Five For Friday: Last Lions

5 reasons to watch the new National Geographic film, The Last Lions

_I9R7564a.jpg1. Dramatic storyline. The Lion King was a great animated film. Now, see the real-life story with just as much drama and excitement as the Disney version. In the new wildlife adventure, follow the epic journey of a lioness named Ma di Tau (“Mother of Lions”) as she battles to protect her cubs against a daunting onslaught of obstacles including a dangerous fire, a rival pride of lions, a crocodile-infested river, and a buffalo-ridden island–all in order to ensure the survival of her family.

2. Striking cinematography. The Last Lions features close-up footage of these majestic animals in their native Bostwana environment, captured by two of the world’s foremost filmmakers, big cat experts, and conservationists–National Geographic Explorers-in-Residence Beverly and Dereck Joubert. Over their 28-year career, the Jouberts have won five Emmys, a Peabody, the World Ecology Award, and an induction into the American Academy of Achievement. They recently have been awarded the Presidential Order of Merit by the government of Botswana for their life’s work. So you know they are serious film professionals with a serious mission to document the stories of African animals.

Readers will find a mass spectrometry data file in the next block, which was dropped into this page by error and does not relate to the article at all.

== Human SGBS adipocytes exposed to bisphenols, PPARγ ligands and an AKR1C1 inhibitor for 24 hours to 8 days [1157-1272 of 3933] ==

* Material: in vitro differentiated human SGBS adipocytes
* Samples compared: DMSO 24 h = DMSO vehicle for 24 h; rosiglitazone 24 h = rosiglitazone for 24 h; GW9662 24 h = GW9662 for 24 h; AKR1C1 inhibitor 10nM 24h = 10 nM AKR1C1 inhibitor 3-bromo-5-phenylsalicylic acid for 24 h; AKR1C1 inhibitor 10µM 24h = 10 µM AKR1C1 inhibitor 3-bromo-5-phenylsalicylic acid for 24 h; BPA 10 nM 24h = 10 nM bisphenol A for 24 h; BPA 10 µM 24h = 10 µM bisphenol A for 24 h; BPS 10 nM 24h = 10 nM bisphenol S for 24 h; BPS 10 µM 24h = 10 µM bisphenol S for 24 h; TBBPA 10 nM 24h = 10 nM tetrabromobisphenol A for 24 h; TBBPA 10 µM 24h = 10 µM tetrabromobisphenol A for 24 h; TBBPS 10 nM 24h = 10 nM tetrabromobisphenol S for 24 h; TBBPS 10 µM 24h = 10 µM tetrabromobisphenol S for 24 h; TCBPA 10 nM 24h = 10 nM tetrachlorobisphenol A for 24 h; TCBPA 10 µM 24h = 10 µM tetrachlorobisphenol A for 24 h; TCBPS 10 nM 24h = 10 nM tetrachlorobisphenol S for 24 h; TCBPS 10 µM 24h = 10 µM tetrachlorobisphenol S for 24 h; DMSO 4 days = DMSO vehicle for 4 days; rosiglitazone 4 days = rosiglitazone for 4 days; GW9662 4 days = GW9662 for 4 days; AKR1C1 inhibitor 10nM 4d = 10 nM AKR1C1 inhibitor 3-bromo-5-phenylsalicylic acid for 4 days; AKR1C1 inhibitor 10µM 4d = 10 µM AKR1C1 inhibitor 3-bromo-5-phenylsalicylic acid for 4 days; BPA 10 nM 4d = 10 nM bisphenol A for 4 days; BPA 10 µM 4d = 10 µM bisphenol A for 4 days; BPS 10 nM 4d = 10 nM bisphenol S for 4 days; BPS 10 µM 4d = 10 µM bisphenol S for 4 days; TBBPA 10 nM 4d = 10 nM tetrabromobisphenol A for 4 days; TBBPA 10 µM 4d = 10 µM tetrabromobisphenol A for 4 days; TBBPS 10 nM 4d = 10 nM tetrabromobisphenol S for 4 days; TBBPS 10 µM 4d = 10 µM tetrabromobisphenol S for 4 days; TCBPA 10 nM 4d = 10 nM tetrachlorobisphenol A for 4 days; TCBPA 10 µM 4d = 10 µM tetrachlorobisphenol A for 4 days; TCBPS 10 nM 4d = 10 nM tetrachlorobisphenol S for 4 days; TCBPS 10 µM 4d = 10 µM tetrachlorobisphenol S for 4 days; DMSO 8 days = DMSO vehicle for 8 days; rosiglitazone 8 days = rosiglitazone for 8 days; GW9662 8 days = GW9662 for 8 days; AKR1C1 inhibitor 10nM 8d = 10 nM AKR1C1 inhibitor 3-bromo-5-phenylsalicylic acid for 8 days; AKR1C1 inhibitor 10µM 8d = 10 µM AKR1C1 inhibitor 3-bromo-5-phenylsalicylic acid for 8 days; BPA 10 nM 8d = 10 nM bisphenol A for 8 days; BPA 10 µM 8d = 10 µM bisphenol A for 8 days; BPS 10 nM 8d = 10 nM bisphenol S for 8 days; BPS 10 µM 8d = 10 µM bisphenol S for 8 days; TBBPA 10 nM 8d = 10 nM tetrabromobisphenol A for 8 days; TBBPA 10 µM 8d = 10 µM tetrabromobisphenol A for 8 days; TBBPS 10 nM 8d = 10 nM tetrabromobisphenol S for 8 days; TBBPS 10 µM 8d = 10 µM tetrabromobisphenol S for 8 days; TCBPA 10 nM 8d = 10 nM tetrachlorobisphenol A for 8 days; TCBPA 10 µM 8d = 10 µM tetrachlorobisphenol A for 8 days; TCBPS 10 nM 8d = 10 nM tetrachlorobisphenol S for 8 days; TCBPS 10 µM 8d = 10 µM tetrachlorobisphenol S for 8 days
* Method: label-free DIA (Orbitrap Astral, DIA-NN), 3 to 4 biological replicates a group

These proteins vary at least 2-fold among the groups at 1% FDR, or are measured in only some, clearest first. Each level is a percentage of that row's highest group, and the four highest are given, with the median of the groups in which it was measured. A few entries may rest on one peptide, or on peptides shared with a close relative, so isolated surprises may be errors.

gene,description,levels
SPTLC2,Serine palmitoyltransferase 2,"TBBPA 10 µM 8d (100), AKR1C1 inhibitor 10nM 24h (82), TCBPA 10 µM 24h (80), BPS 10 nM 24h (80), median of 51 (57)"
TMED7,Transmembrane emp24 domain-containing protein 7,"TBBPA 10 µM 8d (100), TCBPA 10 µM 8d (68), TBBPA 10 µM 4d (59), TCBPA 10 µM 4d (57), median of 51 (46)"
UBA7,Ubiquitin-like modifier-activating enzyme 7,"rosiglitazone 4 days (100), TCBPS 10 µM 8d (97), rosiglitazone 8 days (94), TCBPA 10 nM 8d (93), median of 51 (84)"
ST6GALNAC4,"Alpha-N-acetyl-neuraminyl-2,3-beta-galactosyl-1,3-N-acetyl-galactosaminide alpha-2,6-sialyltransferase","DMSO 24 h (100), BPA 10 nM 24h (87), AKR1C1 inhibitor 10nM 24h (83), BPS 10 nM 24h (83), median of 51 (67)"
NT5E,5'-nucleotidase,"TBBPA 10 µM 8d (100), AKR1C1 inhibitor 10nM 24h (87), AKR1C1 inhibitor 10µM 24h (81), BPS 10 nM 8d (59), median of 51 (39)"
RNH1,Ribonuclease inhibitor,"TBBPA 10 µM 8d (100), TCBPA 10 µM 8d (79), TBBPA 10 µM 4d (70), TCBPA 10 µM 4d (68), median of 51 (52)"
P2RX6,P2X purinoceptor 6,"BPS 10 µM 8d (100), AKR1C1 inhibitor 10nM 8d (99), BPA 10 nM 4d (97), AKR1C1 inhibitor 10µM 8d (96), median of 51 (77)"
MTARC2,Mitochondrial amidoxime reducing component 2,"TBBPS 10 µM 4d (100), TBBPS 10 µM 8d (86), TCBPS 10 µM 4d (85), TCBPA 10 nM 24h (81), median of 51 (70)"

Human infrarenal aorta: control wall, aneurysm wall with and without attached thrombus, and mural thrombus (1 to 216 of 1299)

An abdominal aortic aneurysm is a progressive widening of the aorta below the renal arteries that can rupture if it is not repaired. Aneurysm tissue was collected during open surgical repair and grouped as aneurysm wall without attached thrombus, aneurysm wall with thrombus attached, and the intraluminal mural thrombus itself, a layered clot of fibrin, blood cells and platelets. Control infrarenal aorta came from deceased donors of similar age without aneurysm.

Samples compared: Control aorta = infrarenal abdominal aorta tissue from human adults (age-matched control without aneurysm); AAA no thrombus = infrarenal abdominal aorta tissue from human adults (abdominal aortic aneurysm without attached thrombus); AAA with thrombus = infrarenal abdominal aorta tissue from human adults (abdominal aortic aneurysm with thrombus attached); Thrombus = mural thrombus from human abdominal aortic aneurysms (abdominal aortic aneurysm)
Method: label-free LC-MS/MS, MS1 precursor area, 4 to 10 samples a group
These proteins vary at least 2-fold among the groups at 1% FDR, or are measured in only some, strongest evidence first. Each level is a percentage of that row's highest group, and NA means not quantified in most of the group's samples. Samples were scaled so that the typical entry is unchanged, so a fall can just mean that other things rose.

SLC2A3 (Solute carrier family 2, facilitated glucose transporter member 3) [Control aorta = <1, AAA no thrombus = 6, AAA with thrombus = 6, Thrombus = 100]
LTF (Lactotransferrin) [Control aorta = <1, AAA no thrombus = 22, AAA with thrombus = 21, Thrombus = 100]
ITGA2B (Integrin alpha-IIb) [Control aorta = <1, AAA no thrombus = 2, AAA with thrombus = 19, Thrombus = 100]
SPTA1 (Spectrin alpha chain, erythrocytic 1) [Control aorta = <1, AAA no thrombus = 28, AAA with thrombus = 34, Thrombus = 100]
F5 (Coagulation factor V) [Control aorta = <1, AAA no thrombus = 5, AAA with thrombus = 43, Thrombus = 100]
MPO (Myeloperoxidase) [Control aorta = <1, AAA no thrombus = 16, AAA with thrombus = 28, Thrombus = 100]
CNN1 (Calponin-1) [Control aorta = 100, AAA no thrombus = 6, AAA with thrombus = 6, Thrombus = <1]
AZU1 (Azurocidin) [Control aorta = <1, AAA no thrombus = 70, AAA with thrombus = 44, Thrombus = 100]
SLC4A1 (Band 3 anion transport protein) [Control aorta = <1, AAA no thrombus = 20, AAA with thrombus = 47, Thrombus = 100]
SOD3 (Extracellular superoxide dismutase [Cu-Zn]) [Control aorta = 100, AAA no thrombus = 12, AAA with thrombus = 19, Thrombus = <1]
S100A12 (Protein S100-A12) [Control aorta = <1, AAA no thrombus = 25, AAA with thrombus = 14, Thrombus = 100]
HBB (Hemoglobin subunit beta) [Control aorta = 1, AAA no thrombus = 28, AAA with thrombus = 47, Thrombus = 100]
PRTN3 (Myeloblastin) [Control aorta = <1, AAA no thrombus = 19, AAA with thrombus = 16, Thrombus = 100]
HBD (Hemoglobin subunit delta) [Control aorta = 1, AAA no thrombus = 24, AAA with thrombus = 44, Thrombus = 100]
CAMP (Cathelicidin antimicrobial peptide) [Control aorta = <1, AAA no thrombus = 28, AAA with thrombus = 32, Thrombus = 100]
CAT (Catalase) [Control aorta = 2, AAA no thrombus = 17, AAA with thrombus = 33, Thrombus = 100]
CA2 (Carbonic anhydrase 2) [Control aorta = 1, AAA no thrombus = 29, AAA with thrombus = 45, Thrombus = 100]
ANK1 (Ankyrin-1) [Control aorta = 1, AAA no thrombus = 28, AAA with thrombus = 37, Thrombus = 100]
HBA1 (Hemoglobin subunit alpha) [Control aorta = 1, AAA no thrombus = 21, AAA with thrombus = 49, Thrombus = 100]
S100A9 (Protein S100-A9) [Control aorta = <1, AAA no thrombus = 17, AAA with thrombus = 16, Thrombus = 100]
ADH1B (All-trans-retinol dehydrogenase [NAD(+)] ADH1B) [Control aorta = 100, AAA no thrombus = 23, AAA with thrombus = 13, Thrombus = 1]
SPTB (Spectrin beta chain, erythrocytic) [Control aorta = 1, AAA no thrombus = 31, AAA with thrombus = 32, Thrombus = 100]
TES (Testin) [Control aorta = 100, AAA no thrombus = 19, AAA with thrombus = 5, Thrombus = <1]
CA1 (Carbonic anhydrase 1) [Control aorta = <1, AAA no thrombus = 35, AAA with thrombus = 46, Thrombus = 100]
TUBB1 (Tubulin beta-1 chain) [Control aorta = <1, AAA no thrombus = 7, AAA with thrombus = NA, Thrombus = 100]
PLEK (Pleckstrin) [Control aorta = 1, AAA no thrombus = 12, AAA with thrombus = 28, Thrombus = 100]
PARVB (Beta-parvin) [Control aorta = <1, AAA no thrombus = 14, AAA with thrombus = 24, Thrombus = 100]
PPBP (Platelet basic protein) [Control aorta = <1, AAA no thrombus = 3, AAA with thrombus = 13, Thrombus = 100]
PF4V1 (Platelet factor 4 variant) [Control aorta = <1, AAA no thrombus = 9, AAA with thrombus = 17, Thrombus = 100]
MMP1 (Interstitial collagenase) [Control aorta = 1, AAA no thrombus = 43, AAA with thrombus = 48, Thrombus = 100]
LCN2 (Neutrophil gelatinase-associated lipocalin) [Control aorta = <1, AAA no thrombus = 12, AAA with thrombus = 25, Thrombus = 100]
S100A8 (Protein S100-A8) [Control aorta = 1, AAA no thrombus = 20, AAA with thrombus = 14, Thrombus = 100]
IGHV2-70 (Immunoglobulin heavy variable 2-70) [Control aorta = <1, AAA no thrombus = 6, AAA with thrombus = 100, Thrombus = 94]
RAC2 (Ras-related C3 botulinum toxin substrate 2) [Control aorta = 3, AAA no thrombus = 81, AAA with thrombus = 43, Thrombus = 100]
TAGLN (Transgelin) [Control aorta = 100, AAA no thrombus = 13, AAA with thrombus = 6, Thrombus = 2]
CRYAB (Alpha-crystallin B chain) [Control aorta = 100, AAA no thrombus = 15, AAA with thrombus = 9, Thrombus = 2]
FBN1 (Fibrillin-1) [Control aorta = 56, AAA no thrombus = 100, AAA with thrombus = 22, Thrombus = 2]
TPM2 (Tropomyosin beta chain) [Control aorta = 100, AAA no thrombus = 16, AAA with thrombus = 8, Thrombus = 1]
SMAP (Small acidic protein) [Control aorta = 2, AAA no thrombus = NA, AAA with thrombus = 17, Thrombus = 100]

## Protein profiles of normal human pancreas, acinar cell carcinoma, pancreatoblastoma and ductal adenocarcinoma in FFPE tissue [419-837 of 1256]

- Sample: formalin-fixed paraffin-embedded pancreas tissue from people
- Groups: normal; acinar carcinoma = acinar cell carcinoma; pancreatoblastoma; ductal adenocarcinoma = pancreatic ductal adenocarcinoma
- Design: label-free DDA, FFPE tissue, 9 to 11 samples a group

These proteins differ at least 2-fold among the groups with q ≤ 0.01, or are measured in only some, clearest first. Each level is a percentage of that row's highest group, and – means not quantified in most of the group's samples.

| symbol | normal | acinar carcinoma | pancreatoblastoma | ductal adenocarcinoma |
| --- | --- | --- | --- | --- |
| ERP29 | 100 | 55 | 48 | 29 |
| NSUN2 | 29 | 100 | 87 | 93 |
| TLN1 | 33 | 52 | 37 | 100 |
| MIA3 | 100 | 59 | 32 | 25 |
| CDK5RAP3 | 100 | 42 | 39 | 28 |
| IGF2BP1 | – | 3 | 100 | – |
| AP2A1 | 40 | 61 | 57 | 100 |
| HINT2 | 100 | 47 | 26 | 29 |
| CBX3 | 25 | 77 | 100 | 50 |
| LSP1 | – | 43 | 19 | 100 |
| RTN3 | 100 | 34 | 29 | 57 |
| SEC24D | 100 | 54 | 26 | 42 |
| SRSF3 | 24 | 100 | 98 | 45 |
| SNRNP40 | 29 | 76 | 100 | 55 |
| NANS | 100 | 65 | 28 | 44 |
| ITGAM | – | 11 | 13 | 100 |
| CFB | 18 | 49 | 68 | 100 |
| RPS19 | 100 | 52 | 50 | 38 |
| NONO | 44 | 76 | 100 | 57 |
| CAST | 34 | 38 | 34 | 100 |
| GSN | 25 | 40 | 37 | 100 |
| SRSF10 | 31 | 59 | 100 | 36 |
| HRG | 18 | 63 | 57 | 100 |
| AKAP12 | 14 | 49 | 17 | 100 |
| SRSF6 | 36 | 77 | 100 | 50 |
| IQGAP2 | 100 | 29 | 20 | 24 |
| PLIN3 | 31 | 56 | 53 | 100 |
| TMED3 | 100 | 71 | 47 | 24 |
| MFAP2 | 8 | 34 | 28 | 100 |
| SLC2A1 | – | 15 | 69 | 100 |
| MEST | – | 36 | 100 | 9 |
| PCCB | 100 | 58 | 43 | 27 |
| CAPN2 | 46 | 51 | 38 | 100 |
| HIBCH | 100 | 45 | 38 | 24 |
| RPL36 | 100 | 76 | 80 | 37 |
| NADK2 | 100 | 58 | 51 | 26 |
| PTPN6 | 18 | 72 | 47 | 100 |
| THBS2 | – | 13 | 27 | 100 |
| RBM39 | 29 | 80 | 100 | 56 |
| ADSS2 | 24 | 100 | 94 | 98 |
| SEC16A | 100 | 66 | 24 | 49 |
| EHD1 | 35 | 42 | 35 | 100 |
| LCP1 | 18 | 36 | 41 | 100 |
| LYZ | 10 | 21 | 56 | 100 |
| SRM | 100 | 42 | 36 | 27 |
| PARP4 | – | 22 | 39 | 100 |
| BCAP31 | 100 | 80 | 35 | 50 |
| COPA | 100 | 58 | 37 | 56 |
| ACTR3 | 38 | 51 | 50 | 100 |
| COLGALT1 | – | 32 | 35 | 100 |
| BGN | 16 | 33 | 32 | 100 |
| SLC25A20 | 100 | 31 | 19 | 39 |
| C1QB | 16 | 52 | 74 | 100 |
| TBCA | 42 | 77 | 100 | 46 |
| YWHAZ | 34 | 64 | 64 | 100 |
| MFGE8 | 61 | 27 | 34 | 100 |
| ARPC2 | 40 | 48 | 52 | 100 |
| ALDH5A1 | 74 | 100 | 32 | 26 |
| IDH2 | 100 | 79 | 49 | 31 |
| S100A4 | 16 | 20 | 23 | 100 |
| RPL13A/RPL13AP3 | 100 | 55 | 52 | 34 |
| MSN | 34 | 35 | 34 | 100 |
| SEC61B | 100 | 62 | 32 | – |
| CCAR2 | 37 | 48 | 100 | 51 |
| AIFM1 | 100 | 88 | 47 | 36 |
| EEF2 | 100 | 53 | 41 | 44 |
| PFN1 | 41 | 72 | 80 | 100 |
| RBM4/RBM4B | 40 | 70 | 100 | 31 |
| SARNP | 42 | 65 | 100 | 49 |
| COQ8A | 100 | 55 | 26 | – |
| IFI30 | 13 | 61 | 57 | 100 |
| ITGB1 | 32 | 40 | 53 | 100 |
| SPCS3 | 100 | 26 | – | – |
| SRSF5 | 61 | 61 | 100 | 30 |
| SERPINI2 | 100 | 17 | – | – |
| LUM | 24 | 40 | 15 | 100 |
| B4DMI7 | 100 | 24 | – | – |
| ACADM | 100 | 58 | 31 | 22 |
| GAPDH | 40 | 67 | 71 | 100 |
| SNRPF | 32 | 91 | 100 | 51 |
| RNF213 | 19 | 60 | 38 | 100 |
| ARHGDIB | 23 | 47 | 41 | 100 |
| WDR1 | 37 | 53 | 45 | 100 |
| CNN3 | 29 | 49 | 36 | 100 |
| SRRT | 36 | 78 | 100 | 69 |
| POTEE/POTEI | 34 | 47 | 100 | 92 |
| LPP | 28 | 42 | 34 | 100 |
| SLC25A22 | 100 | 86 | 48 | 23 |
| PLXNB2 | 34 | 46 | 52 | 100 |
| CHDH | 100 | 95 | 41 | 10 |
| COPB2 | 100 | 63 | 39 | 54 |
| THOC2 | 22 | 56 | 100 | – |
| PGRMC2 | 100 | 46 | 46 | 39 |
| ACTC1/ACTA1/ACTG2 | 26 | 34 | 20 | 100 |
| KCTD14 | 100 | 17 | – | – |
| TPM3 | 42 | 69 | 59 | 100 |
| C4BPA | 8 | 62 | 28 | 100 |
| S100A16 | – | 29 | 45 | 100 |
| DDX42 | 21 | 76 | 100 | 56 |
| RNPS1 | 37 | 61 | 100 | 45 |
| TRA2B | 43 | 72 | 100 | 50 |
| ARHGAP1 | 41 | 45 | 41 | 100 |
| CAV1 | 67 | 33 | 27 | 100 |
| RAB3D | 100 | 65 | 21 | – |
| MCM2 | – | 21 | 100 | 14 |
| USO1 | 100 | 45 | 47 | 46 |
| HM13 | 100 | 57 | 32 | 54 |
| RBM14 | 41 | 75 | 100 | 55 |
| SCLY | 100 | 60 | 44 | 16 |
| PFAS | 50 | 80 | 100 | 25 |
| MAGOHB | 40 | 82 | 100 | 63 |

3. Sonorous narration. The film is voiced by Jeremy Irons, the
British actor who has won an Oscar, two Emmies, and two Golden Globes
for his previous work. Let’s be honest, nature films are just better
with a British accent. Plus, Iron’s name kind of rhymes with “lions.”

4. Cool Cats: Did you know that lions are the only big cats that live in groups? Or that female lions do 90% of the hunting for a pride (group of lions)? Find out more facts about these cool big cats.

5. LAST Lions–Let’s hope not! In the 1800s, approximately 1.2 million lions roamed the Earth across Africa, the Middle East, and even the Indian Subcontinent. Today, lions number only 20,000. Learn about the plight of these rapidly disappearing animals and find out what you can do to help. This Lion Decline interactive map timeline is a great geographic tool to start exploring big cat populations around the world and over time.

Like the Last Lions on Facebook and leap on over to a theater near you to see the film this February! (showing mostly in independent cinemas)

Sarah Jane for My Wonderful World
Images courtesy Beverly and Dereck Joubert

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